December 17, 2014, 06:39:38 PM

Poll

Did you use a UV filter on EF 70-200 f2.8L IS (vI or vII) during its last use?

Yes
No

Author Topic: Did you use a UV filter on 70-200 f2.8L IS (I or II) during its last use? (Poll)  (Read 16038 times)

xstntl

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never do unless there is weather/conditions where I need the protection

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neuroanatomist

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1) Isn't true, almost all L lenses that are weather sealed do not need a filter to seal them, the 16-35 MkI and II and the 17-40 are the most notable exceptions.

...and the 50L, so it's good that RLPhoto had that filter in place.   :)

I'll also add that Chuck Westfall (Canon's tech support guru) has recommended using filters on all sealed L-series lenses with front threads.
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RLPhoto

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I answered yes.  I put a UV filter on every lens that will take it, and my 70-200 f/2.8L IS II is no exception.

1)  Most L lenses aren't fully weatherproof without it.
2)  It's easier to clean (flat glass, no ribs/ridges, you're not brushing the front element)
3)  The usual protection reasons... banging it against something, sand/dust, etc.

edited to add:  LOL at the cling wrap response!!

1) Isn't true, almost all L lenses that are weather sealed do not need a filter to seal them, the 16-35 MkI and II and the 17-40 are the most notable exceptions.
3) Works great in theory, until you break the comparatively flimsy filter and rub nice shards of glass on your front element.

There are very good reasons for using filters, and equally valid reasons to not use them, it really is personal preference as lenses have been protected, and ruined, going either way.

I tend to use them in very harsh conditions (I am often in salty spray and sandy conditions) but the rest of the time leave them off as I always use hoods and doing so mitigates many of the reasons people give for using filters.

How about at a crazy reception party? Where a happy patron swings around a beer, slathering your 50L with its lens hood on full of bubbly joy? Well, in my case my filter was pretty ugly and require a moment of serious cleaning. I wouldn't have felt comfortable cleaning my front element as harshly as it needed to be cleaned.

Now, this wasn't a "harsh" environment at all but one of the many times which a filter has saved my lens.

No, personally I don't care about drinks, kids sticky fingers or any number of other things, modern lens coatings are pretty tough, but like I said, filter use is an entirely personal opinion, there are pluses and minuses to both sides. I have lost two 17" MacBook Pros to drinks, I have never degraded any lens element because of it. Say he had swung his glass enough to break your filter? In that situation he might have knocked my lens hood off, I can put it back on again whereas you have glass shards all over your front element and in your filter thread.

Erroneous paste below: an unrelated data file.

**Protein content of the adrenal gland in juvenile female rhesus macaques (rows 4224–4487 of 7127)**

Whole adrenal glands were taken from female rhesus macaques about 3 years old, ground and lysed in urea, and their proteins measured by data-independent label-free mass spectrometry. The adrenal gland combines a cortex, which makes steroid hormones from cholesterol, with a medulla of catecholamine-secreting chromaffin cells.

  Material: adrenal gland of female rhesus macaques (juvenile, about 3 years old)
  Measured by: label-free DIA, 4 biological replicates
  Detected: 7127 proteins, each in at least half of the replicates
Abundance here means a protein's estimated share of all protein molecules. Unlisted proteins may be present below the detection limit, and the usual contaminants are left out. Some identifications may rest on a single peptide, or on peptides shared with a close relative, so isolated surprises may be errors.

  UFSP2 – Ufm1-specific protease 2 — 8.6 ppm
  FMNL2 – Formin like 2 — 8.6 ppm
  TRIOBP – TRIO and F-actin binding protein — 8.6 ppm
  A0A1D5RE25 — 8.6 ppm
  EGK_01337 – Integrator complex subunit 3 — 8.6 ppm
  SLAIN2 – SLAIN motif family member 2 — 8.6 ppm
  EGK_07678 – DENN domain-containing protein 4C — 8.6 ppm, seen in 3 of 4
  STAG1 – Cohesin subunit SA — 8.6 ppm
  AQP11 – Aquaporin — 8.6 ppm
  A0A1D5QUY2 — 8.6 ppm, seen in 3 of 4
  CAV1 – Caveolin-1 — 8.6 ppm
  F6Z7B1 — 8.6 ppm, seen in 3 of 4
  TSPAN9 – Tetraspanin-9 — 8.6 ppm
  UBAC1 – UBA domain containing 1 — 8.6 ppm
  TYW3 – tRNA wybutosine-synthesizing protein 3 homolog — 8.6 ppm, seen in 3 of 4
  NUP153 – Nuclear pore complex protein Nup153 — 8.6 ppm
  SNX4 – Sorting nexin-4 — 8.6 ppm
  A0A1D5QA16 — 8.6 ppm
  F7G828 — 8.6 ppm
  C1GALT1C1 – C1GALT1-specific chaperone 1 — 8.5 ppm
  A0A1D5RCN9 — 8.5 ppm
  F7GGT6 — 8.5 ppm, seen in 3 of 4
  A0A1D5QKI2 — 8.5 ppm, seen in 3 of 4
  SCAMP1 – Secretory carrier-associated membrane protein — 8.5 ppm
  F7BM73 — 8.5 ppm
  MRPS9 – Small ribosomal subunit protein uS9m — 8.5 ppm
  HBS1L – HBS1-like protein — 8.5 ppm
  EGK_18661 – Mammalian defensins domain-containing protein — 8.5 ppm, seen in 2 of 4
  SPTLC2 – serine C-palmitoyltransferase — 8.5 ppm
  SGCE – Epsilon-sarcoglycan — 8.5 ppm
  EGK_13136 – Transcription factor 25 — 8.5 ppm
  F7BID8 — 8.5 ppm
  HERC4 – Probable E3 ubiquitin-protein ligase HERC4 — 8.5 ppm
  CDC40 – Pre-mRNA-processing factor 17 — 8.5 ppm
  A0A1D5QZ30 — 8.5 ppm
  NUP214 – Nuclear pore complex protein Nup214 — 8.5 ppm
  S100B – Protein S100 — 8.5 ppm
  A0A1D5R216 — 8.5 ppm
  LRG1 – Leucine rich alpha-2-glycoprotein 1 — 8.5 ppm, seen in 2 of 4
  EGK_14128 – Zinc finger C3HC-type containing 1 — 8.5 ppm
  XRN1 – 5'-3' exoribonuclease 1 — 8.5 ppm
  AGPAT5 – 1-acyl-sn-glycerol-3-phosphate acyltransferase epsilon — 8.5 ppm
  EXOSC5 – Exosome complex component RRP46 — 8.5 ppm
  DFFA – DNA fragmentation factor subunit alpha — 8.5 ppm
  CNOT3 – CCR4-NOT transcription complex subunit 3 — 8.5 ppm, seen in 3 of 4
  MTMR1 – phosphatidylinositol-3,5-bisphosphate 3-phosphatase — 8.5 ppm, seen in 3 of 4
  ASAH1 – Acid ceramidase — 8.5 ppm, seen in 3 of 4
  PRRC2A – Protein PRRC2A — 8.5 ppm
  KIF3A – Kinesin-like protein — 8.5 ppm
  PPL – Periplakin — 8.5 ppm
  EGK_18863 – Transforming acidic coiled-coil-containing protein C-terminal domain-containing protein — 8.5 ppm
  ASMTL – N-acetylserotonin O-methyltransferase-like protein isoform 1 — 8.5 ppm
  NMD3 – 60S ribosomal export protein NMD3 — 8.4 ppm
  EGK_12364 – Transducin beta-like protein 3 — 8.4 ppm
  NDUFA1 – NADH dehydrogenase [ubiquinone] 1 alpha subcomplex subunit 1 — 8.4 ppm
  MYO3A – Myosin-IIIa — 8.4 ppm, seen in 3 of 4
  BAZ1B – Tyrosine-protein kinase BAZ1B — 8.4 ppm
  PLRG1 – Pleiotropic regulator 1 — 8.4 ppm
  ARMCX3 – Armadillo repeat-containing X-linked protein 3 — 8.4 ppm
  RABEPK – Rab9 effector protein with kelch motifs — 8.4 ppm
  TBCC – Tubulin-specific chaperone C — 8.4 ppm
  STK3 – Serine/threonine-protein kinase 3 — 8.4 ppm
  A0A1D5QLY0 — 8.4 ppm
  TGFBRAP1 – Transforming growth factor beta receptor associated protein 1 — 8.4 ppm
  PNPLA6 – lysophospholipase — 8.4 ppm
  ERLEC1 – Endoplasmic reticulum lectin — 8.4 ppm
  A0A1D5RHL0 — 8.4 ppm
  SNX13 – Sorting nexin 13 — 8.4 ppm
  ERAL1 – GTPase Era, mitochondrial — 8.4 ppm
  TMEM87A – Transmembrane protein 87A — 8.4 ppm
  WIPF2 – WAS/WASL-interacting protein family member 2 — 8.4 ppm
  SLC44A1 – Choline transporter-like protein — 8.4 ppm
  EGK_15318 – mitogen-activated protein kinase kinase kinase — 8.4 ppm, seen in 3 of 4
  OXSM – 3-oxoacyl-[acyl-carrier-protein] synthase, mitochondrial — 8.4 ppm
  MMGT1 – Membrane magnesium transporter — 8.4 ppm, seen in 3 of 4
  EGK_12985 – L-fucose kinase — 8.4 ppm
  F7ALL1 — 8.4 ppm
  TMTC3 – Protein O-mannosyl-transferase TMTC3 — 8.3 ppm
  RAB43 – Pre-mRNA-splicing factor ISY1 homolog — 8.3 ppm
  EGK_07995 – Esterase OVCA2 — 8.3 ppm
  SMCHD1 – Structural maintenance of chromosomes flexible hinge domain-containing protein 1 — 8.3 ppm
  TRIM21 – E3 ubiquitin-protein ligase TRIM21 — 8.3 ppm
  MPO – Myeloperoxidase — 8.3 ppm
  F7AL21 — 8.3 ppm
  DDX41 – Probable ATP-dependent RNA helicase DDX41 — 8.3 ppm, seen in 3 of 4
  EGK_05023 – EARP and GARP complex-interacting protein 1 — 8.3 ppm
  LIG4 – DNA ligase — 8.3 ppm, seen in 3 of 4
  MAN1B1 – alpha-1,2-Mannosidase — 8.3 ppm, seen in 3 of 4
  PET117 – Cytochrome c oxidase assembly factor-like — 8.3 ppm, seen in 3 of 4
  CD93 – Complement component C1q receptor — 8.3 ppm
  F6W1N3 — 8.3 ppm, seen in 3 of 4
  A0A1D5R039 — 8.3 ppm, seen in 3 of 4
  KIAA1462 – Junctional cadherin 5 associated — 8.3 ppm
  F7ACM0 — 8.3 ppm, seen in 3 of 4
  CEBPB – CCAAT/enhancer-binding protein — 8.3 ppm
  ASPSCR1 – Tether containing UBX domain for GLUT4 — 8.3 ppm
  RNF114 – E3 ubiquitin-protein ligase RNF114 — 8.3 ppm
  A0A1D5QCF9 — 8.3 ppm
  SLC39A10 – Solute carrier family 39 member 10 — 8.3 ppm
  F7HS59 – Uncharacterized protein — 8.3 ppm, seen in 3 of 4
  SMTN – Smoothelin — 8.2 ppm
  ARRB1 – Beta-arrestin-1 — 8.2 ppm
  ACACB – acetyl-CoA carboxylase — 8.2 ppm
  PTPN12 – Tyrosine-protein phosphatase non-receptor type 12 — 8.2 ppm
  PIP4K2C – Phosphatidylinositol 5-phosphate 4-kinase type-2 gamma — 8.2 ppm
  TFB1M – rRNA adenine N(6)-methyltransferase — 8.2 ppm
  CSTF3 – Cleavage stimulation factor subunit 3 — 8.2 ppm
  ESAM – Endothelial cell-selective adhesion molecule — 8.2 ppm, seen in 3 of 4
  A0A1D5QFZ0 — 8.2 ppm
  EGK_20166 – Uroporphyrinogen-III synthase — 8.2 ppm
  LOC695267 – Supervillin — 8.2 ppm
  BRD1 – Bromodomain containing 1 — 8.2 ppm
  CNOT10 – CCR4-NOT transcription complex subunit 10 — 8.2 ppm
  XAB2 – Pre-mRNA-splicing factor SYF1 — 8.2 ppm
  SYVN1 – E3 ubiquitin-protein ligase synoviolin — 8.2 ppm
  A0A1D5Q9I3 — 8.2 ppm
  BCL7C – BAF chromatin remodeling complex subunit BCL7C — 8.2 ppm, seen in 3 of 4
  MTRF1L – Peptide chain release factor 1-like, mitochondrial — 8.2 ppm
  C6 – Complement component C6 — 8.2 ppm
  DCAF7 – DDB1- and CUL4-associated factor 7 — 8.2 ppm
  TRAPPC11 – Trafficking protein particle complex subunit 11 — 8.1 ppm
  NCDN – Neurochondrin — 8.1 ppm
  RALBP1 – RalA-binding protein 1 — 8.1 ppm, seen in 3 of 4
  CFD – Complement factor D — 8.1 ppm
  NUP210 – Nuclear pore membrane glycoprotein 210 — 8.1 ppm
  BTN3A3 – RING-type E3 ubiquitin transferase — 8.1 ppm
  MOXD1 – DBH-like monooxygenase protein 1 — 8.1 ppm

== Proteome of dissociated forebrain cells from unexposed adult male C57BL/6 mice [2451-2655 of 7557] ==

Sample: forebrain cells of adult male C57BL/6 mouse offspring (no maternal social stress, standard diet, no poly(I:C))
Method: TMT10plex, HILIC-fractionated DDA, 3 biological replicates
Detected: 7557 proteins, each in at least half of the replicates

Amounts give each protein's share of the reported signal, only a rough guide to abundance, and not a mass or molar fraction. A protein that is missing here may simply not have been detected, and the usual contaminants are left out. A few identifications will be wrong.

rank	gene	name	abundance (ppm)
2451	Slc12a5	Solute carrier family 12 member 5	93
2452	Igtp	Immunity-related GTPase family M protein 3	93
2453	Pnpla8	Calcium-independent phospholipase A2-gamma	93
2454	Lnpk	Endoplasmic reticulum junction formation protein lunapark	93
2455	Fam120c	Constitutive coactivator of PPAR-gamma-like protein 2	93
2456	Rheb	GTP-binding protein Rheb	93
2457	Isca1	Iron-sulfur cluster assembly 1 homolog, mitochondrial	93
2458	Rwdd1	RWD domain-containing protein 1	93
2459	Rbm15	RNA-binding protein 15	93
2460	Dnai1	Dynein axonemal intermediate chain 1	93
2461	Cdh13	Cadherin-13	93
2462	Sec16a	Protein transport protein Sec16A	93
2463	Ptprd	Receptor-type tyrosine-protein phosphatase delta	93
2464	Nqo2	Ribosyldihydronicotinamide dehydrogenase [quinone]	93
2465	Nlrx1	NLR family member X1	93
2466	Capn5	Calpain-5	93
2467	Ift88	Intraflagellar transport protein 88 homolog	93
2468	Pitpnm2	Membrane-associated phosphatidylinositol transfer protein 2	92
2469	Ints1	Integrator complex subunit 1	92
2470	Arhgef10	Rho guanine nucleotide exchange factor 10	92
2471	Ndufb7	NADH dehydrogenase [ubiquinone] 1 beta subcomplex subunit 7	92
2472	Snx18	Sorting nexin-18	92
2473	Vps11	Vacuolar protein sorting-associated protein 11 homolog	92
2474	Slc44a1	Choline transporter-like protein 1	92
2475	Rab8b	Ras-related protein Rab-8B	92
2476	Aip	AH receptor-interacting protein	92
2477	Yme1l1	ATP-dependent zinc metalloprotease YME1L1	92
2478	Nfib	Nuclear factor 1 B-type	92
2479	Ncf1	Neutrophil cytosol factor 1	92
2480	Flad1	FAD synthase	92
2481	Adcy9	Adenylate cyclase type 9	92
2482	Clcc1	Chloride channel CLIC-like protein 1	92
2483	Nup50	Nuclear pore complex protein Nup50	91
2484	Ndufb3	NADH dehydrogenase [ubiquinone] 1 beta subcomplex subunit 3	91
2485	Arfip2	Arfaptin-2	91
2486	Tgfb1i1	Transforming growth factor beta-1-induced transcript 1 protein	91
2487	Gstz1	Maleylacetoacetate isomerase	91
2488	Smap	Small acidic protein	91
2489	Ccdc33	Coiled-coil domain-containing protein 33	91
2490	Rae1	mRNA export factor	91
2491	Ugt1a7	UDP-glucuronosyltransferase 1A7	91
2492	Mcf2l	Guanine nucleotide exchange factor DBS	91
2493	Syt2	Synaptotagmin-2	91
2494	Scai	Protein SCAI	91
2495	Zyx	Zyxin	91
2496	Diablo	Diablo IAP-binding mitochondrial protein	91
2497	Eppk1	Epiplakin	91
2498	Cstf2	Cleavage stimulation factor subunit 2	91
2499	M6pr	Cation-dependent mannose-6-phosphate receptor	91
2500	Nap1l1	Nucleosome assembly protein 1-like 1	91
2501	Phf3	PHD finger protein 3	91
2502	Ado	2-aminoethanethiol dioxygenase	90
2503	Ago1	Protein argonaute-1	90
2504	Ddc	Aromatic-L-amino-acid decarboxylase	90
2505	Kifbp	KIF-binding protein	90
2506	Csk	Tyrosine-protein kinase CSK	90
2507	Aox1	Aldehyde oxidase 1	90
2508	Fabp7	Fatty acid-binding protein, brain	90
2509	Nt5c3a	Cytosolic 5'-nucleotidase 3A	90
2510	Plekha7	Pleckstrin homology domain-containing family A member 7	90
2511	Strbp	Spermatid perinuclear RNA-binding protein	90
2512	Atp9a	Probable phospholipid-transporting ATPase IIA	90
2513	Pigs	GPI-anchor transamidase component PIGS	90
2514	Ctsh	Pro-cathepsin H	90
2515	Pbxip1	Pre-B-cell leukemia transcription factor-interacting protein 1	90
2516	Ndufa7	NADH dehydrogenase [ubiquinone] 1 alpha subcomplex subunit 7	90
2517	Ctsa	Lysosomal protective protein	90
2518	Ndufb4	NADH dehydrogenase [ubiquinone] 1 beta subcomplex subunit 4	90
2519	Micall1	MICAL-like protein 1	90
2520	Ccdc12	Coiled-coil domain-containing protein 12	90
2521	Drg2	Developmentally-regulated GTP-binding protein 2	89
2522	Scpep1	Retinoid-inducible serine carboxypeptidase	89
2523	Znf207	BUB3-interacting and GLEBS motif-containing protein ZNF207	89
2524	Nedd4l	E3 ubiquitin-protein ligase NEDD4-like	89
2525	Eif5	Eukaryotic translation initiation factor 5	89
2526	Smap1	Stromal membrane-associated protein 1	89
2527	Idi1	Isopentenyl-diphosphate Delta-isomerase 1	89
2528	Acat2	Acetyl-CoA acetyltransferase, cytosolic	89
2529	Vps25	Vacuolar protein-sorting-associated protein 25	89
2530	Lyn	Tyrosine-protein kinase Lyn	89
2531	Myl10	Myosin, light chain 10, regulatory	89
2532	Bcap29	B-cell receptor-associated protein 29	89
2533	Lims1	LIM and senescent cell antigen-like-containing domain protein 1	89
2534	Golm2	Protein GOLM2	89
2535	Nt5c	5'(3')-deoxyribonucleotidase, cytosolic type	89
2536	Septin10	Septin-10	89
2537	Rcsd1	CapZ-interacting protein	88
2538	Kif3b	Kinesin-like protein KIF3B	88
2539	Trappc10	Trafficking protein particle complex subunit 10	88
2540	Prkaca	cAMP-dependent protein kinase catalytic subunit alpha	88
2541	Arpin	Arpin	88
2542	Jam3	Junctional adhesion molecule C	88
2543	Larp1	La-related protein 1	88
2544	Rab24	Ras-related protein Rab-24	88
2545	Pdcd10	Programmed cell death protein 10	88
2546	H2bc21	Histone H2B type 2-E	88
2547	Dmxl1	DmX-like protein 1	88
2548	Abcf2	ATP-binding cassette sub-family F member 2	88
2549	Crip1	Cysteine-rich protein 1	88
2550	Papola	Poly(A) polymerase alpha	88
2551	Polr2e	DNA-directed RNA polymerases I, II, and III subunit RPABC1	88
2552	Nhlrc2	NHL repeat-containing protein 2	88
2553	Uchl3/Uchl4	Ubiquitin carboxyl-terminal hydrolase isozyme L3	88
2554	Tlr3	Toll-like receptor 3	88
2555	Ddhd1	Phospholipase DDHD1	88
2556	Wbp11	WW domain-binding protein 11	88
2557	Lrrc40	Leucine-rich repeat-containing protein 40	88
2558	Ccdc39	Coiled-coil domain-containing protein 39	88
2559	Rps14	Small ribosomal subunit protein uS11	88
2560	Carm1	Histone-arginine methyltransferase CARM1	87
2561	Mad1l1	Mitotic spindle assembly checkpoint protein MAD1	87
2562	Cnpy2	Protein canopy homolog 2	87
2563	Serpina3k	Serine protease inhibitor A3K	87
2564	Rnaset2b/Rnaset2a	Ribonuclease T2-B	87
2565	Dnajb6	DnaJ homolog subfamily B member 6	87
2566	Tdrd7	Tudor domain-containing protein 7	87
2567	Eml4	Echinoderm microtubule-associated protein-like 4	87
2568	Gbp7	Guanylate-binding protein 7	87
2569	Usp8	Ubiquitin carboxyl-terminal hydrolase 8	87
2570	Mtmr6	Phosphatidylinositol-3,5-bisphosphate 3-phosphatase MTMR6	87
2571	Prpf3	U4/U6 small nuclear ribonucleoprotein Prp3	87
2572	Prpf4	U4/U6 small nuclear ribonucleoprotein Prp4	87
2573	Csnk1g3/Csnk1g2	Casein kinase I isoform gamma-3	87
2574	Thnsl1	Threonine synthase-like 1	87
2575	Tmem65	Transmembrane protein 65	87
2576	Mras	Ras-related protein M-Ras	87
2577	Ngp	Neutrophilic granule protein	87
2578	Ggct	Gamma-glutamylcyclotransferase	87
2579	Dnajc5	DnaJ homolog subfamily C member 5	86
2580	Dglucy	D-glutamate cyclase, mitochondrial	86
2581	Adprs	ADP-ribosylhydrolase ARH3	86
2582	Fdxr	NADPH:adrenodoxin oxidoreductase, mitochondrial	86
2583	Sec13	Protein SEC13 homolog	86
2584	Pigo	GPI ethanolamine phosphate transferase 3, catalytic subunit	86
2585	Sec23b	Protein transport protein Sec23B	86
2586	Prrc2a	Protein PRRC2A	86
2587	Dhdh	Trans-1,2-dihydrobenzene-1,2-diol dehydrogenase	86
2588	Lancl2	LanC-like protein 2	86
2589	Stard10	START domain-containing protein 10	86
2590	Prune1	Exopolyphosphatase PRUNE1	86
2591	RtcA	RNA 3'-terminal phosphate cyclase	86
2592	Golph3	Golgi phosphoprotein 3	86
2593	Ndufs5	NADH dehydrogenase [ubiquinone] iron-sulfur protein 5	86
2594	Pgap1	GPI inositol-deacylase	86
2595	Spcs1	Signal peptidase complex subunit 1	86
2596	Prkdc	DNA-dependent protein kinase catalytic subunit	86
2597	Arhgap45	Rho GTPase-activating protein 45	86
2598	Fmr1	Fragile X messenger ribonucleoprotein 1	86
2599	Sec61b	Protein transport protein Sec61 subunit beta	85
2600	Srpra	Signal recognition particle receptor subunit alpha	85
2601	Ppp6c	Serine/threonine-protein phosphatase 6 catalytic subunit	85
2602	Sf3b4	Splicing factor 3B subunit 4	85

As for cleaning, I make my own solution out of Isopropyl Rubbing alcohol, ammonia solution and a little distilled water, it costs a couple of dollars for a good quantity and you can mix it strong to get ride of some very severe looking marks that often turn out to be grease and grime.

1. I always use lens hoods but that won't always save your lens or front element.

2. The filter is a second line of protection. As for shattering glass, I've had one shatter on my 24L II and simply unscrewed it, and continued to shoot the rest of the event. If I didn't have one, There would be one less 24L II in the world.

3. In the heat of good shots, stopping to carefully clean beer off your front element shows a lack of preparation as a candid-man and your in-experience to your employer.

Did you get those shots? You stopped because of that? Wheres your Filter?
« Last Edit: December 14, 2012, 12:38:48 PM by RLPhoto »

RLPhoto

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"3. In the heat of good shots, stopping to carefully clean beer off your front element shows a lack of preparation as a candid-man and your in-experience to your employer.

Did you get those shots? You stopped because of that? Wheres your Filter?"


Are you serious? Why would it take any longer to clean an element or a filter? Why would I be presumed to be more inexperienced because I was cleaning an element next to somebody else cleaning a filter? Nether of us would miss any more shots than the other........

As I keep saying, there is sound reasoning for either route, if there was a really good reason for one over the other then this question wouldn't garner such defensiveness.

That comment alone speaks for itself about your experiences.  :P

sullivan06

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-Never on my 70-200.  I only use a filter on my 24-70.

sagittariansrock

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Does the 70-200 II vignette with the F-Pro at the widest setting?
I remember Neuro saying something like that, but can't remember for sure  :-\